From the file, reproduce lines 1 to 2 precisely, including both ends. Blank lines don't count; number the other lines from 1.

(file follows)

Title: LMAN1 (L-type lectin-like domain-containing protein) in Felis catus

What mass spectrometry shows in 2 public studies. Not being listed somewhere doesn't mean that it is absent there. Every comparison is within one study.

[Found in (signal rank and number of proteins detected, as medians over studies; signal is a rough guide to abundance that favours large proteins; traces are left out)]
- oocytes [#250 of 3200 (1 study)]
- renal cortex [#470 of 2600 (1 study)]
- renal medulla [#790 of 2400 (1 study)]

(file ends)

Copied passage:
Title: LMAN1 (L-type lectin-like domain-containing protein) in Felis catus

What mass spectrometry shows in 2 public studies. Not being listed somewhere doesn't mean that it is absent there. Every comparison is within one study.